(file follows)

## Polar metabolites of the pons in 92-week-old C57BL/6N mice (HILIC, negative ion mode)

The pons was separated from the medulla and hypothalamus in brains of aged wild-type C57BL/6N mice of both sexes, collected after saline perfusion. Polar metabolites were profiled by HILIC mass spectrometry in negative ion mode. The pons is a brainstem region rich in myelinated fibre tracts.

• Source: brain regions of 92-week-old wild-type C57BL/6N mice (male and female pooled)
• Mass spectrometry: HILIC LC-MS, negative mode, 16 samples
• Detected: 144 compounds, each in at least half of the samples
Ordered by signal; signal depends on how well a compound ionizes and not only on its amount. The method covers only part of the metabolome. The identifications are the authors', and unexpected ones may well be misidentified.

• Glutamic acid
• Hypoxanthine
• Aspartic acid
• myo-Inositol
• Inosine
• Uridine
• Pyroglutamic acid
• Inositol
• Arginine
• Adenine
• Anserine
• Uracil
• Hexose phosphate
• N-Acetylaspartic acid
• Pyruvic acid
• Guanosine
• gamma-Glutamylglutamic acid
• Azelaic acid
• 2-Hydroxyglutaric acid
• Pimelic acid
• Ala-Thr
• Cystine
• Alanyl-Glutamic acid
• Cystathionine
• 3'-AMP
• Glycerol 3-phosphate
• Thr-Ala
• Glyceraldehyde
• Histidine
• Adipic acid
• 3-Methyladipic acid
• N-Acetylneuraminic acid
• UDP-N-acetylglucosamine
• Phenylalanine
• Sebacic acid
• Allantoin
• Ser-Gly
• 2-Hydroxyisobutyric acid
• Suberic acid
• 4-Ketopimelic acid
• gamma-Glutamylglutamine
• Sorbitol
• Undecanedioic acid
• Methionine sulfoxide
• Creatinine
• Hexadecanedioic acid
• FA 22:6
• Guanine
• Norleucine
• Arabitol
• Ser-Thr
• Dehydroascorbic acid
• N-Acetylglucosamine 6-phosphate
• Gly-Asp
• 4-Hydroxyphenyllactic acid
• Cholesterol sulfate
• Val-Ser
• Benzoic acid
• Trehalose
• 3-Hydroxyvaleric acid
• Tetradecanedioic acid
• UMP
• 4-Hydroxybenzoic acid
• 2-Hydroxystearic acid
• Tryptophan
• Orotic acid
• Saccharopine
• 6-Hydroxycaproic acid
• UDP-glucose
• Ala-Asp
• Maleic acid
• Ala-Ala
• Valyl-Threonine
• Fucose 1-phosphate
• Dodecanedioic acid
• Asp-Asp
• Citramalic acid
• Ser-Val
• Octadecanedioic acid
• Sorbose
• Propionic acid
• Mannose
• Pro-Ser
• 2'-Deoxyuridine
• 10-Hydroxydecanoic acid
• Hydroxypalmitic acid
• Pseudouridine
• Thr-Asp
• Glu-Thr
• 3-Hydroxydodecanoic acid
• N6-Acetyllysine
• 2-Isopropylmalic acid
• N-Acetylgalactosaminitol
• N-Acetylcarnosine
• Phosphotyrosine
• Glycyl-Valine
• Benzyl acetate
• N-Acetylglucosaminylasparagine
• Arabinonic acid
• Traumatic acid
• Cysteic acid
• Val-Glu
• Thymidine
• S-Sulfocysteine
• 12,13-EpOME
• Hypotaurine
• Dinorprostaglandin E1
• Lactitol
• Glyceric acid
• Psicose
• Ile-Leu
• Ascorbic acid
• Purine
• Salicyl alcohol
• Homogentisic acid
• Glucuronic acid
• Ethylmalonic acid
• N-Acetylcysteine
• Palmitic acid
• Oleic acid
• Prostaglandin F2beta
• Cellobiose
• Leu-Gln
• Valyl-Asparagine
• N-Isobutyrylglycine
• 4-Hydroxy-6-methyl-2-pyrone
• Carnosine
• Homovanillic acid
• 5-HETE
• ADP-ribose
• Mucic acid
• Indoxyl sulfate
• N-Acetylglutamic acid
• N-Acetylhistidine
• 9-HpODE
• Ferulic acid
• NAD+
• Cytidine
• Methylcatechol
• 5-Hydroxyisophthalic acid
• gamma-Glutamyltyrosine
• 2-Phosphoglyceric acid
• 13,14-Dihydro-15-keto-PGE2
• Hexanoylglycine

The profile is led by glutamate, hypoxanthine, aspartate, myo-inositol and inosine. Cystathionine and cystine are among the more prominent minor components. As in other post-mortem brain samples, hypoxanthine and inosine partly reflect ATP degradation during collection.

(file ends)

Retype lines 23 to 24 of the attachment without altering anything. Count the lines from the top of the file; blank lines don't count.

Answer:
• gamma-Glutamylglutamic acid
• Azelaic acid